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The Way of the White Clouds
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The Way of the White Clouds

4.18 of 5 stars 4.18  ·  rating details  ·  133 ratings  ·  16 reviews
"A devoted Buddhist and a spokesman for Tibetan culture, Lama Anagarika Govinda was one of the last foreigners to journey through Tibet before the Chinese invasion of 1950. Govinda's luminous and candid account is a spectacular and gloriously poetic story of exploration and discovery, and a sensitive and lucid interpretation of Tibetan traditions. Comprised of elements fro...more
Paperback, 704 pages
Published August 29th 2006 by Overlook TP (first published December 31st 1968)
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Erni Bär
This book is about the "old" Tibet. Having read it about 35 years ago for the first time when it was kind of a hippie classic I was simply overwhelmed. No Tibetan Lamas were known then in the USA or EU. Of course Govinda created his very own Tibet bubble to live in mentally and partly physically too. But who cares? He has never fantazised along in a way Lobsang Rampa did for example. Being a born German one cannot blame him for being a rather romantic person. And the Lama was a serious artist in...more
Few books are life changing. This one was for me - in its own way. It is a powerful autobiographical account by Lama Anagarika Govinda of his discipleship with a Rinpoche of great fame, from Tibet. Of course he could have made the more interesting bits up - but when you read the account and come to a judgement about his character, you may conclude that fantastic as some of the experiences are, he did experience them.

His description of camping in the high mountains of Tibet and coming across rock...more
Spiritual-travel autobiography of the famous Western seeker who became an an ardent Tibetan Buddhist. Govinda's writing of the his journey and the austere, haunting Tibetan landscapes is great, as well as his admiring portraits of the Lamas and Gurus he encounters along the way. I share his distrust of some of the more bizarre mortification practices intermixing in Tibetan Buddhist rituals. Govinda though spends 3 chapters arguing to demonstrate the reality of reincarnation and is obviously capt...more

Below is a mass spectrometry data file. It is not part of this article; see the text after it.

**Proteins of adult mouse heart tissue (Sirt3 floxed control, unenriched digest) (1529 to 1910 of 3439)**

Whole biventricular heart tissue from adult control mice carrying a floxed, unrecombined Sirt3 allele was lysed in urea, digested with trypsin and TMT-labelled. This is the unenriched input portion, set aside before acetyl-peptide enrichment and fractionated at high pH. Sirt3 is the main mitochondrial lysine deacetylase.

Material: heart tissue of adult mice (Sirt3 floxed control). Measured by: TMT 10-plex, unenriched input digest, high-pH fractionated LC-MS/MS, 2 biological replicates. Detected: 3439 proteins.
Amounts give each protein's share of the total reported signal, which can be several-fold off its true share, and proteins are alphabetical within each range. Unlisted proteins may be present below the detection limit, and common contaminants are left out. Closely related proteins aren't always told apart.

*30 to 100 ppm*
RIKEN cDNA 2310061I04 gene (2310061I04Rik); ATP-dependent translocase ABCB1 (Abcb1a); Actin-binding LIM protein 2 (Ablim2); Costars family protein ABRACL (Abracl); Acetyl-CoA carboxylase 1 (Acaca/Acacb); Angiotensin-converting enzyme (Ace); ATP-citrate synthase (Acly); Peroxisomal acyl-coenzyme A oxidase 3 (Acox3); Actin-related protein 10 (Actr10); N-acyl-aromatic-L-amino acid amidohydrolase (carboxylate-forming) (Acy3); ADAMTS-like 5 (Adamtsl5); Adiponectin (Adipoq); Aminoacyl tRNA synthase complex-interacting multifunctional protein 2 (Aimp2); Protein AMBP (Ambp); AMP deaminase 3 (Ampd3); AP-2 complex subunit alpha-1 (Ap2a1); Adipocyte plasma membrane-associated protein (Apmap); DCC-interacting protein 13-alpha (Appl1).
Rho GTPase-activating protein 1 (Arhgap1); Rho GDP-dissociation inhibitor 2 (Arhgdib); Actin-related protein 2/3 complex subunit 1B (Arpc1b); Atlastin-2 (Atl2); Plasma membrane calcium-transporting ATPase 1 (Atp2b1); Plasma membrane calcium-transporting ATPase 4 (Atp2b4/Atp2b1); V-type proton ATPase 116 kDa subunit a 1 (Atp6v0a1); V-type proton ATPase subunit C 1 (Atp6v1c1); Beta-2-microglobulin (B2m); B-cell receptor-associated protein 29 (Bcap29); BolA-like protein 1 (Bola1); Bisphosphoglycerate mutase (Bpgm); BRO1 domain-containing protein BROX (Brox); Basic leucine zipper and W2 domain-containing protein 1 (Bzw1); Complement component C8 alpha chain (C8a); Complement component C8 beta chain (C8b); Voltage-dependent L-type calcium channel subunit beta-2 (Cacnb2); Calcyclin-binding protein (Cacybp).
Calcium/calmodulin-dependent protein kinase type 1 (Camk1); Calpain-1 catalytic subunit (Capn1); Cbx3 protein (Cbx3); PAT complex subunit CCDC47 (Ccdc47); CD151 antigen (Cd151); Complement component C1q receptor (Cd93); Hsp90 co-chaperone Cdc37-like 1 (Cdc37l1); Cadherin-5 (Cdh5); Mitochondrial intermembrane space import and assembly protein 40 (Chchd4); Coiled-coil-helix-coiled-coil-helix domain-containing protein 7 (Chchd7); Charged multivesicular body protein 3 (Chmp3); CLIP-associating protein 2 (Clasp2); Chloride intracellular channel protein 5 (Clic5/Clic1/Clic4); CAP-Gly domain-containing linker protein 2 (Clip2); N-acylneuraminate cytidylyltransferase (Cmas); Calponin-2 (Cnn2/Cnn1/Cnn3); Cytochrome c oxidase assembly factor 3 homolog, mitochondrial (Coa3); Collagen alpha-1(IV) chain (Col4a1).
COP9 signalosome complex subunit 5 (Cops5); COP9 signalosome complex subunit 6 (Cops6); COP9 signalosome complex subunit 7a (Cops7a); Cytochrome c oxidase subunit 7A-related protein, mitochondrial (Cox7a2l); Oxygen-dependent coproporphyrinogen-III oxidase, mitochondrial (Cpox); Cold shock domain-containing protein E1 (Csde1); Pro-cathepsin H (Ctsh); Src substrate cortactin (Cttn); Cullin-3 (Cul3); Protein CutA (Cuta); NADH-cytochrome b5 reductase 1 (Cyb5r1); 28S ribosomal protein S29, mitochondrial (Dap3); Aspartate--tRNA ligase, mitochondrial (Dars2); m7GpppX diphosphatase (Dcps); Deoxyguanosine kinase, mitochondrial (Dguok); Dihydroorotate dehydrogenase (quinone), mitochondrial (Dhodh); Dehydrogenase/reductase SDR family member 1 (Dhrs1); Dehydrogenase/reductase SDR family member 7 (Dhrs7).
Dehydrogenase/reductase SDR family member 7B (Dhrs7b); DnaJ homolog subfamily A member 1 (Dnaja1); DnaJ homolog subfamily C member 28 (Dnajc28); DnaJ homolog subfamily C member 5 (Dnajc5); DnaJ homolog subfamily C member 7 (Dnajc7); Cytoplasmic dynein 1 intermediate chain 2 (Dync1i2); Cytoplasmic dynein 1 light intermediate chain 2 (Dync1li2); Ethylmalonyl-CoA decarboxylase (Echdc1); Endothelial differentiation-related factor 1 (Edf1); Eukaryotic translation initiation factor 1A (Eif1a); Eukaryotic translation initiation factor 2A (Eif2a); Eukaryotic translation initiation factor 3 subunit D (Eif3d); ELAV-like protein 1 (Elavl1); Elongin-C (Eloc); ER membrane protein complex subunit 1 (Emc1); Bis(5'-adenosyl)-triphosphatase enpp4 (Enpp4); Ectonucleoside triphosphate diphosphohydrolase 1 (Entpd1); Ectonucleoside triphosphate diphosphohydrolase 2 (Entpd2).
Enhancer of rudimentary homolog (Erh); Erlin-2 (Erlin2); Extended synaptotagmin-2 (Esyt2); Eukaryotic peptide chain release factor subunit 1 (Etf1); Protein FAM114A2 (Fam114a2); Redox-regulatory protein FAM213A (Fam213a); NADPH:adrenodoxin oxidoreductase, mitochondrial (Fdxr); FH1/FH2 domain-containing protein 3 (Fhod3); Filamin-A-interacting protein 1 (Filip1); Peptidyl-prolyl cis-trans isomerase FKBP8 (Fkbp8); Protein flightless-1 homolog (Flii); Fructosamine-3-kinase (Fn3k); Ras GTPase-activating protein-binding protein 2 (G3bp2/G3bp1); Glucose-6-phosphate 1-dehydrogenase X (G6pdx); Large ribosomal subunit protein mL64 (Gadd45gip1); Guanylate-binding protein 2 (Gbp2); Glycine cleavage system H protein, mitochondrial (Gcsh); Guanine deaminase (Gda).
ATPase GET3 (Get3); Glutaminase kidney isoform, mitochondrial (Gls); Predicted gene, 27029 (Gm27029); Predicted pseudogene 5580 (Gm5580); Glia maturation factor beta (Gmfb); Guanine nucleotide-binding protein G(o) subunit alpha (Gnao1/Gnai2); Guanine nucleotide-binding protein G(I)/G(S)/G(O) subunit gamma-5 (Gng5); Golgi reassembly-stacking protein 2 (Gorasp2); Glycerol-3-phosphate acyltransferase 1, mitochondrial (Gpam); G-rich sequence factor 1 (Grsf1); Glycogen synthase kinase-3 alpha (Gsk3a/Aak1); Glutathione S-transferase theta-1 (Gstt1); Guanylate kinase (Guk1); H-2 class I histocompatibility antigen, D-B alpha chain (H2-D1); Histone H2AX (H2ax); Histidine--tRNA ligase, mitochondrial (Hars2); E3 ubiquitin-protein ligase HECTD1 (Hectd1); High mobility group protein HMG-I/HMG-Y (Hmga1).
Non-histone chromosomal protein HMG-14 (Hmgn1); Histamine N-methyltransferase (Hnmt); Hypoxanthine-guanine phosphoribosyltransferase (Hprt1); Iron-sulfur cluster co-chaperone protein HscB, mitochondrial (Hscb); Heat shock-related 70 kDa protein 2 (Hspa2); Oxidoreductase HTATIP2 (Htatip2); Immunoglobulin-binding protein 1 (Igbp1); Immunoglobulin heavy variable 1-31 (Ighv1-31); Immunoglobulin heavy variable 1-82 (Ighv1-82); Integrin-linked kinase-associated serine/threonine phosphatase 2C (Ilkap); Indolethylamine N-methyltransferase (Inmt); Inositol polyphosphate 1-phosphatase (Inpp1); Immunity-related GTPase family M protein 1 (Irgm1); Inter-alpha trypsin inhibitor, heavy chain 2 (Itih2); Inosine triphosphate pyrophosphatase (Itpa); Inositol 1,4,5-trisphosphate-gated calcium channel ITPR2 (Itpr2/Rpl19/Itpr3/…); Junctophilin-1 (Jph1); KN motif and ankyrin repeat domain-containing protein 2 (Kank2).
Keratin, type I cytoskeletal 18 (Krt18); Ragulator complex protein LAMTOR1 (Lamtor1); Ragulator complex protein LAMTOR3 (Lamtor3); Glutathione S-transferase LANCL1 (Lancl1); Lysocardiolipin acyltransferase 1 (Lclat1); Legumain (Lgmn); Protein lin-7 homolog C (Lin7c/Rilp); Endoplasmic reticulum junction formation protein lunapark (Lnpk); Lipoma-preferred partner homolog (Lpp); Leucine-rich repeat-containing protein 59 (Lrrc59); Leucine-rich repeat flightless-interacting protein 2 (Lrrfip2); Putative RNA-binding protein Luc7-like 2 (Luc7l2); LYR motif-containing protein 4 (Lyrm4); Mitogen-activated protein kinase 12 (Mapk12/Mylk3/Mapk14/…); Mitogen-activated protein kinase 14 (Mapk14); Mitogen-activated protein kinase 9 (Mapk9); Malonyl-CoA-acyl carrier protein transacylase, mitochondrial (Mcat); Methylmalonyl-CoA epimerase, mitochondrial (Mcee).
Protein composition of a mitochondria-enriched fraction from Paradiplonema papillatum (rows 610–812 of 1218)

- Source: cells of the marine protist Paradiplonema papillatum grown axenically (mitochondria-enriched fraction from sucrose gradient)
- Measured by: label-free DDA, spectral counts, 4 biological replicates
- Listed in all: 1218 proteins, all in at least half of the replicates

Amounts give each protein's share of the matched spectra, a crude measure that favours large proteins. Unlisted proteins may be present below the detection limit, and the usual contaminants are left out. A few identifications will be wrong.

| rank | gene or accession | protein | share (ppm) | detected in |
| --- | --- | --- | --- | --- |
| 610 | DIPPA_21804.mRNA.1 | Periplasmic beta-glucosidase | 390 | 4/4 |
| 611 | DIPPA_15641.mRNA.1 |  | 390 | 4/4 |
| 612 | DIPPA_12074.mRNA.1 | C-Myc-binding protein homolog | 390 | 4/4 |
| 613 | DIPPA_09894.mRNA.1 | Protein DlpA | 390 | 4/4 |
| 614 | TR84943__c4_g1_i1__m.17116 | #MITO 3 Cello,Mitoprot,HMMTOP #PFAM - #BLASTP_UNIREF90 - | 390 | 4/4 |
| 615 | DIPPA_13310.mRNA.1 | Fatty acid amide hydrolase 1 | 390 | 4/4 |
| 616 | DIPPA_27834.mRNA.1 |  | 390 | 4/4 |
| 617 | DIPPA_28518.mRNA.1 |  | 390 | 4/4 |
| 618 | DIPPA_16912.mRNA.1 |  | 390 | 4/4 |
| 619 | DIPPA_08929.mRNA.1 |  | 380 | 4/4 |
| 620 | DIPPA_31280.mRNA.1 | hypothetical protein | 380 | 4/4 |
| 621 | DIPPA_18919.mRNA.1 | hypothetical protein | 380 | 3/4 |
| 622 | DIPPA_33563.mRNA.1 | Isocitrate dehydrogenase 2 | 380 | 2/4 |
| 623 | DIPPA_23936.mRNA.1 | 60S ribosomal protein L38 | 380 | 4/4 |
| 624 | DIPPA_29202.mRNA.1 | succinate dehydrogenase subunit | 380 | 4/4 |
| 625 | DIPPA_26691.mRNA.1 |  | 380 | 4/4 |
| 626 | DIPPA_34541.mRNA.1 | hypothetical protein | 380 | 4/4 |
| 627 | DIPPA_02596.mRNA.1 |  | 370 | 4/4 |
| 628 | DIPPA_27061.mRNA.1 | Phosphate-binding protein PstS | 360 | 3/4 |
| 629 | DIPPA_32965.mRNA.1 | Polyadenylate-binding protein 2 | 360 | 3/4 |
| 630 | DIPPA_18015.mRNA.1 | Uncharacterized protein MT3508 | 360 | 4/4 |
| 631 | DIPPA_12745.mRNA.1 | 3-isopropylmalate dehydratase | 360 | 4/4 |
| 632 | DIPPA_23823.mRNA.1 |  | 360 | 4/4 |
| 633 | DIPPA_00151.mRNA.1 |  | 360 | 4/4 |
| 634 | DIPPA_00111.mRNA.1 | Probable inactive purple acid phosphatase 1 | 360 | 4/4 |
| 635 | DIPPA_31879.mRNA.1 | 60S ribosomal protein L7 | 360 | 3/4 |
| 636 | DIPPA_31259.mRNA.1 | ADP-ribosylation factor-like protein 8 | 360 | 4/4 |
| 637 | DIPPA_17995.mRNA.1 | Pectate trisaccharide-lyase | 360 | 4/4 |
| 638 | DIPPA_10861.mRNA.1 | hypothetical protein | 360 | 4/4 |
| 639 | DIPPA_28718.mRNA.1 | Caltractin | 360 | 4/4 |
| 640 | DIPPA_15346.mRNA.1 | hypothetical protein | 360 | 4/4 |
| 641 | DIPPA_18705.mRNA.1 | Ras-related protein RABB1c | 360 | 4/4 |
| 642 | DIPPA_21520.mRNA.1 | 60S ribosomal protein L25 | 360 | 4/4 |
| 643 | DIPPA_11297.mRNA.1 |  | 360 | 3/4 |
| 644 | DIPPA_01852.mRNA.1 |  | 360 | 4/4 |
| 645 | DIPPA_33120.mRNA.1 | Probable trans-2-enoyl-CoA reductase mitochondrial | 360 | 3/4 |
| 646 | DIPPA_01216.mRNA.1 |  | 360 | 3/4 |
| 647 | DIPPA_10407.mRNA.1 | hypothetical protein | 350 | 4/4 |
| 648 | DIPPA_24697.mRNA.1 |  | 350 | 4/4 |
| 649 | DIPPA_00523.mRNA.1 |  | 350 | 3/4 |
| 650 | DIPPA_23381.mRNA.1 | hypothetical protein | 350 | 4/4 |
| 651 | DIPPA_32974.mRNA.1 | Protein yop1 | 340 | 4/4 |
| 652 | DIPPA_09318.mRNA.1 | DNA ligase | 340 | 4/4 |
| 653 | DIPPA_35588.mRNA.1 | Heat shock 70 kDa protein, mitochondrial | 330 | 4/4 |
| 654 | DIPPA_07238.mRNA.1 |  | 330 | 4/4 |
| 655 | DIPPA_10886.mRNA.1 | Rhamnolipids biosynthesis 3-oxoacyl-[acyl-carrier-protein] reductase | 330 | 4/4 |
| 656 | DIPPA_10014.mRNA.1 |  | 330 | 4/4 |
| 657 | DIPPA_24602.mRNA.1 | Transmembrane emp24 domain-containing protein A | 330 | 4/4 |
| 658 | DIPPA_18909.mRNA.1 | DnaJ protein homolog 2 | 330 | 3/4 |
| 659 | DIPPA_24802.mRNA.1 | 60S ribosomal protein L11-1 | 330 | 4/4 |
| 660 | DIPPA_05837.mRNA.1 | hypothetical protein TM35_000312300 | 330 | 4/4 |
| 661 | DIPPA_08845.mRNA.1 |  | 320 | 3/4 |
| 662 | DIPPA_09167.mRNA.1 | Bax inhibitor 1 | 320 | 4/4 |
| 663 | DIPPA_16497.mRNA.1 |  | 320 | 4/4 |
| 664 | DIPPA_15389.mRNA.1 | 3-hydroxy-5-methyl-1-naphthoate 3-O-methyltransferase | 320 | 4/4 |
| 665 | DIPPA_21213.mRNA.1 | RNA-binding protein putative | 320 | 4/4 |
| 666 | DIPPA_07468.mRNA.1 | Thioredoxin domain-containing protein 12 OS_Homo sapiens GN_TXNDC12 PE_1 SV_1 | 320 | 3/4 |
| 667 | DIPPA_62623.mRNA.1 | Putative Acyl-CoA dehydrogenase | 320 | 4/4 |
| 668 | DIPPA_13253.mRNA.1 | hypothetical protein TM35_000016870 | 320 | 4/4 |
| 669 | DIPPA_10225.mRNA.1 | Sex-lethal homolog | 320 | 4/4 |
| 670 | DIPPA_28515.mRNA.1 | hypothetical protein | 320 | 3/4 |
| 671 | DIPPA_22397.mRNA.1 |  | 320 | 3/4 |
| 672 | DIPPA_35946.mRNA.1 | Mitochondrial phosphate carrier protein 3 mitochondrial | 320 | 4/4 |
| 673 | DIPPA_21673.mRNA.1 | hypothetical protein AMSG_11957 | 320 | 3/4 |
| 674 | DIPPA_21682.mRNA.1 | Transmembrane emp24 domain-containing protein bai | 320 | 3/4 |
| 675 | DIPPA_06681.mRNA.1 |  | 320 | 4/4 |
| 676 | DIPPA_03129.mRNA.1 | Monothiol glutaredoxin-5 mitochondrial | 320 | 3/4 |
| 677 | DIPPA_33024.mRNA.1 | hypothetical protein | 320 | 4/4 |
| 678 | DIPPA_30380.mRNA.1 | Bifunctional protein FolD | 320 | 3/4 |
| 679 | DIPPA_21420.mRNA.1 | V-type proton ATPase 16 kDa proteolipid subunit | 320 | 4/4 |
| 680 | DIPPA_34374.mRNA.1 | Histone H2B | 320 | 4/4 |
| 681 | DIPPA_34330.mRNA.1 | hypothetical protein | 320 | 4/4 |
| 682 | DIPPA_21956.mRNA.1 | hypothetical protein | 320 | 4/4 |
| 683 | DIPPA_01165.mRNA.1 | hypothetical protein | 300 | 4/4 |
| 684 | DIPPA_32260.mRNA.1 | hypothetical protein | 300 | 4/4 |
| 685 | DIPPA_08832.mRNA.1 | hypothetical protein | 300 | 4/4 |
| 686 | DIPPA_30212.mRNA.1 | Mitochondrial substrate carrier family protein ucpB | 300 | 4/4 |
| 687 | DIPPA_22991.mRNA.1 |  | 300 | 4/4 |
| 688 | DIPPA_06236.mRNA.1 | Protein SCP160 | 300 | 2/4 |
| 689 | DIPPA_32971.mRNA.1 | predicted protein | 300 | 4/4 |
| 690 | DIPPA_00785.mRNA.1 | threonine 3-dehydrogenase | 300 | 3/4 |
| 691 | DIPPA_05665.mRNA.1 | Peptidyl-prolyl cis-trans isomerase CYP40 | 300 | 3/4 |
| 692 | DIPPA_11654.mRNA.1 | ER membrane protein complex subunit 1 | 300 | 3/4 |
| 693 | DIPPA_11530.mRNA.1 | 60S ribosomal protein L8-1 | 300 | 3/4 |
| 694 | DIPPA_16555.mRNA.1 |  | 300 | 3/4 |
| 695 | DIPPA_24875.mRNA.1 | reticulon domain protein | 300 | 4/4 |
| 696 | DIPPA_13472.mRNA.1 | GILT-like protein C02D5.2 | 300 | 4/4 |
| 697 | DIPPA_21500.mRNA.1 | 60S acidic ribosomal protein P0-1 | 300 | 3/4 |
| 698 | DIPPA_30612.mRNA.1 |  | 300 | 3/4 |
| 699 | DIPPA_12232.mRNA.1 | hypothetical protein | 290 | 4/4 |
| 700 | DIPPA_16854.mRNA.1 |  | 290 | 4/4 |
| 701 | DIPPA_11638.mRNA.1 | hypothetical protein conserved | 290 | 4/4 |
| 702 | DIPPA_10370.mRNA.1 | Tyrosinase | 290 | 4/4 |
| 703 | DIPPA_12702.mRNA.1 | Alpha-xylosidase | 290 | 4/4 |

Nguyen Hanh Phuoc An
This book was on my father’s shelf, but I didn’t know its presence. One day, after watching the film “ Seven years in Tibet”, I was truly interested in Tibet. By chance at that time I touched this book and read it thoroughly. After finishing “ the way of the white cloud” , I clearly knew that Tibet was deeply in my mind. Thank to this book, I found my own way
Nov 04, 2008 Mike rated it 5 of 5 stars
Recommends it for: Anyone interested in Tibetan Buddhism
Shelves: metaphysics
This is a fascinating account of Tibetan Buddhism and customs. A must read for anyone interested in the subject. After reading this I wished I could have lived in Tibet before the latest Chinese occupation. What a fascinating culture!
This book worked my brain as well as my heart and my spirit. The author writes very poetically. The author's tone is very endearing and evoked compassion and empathy.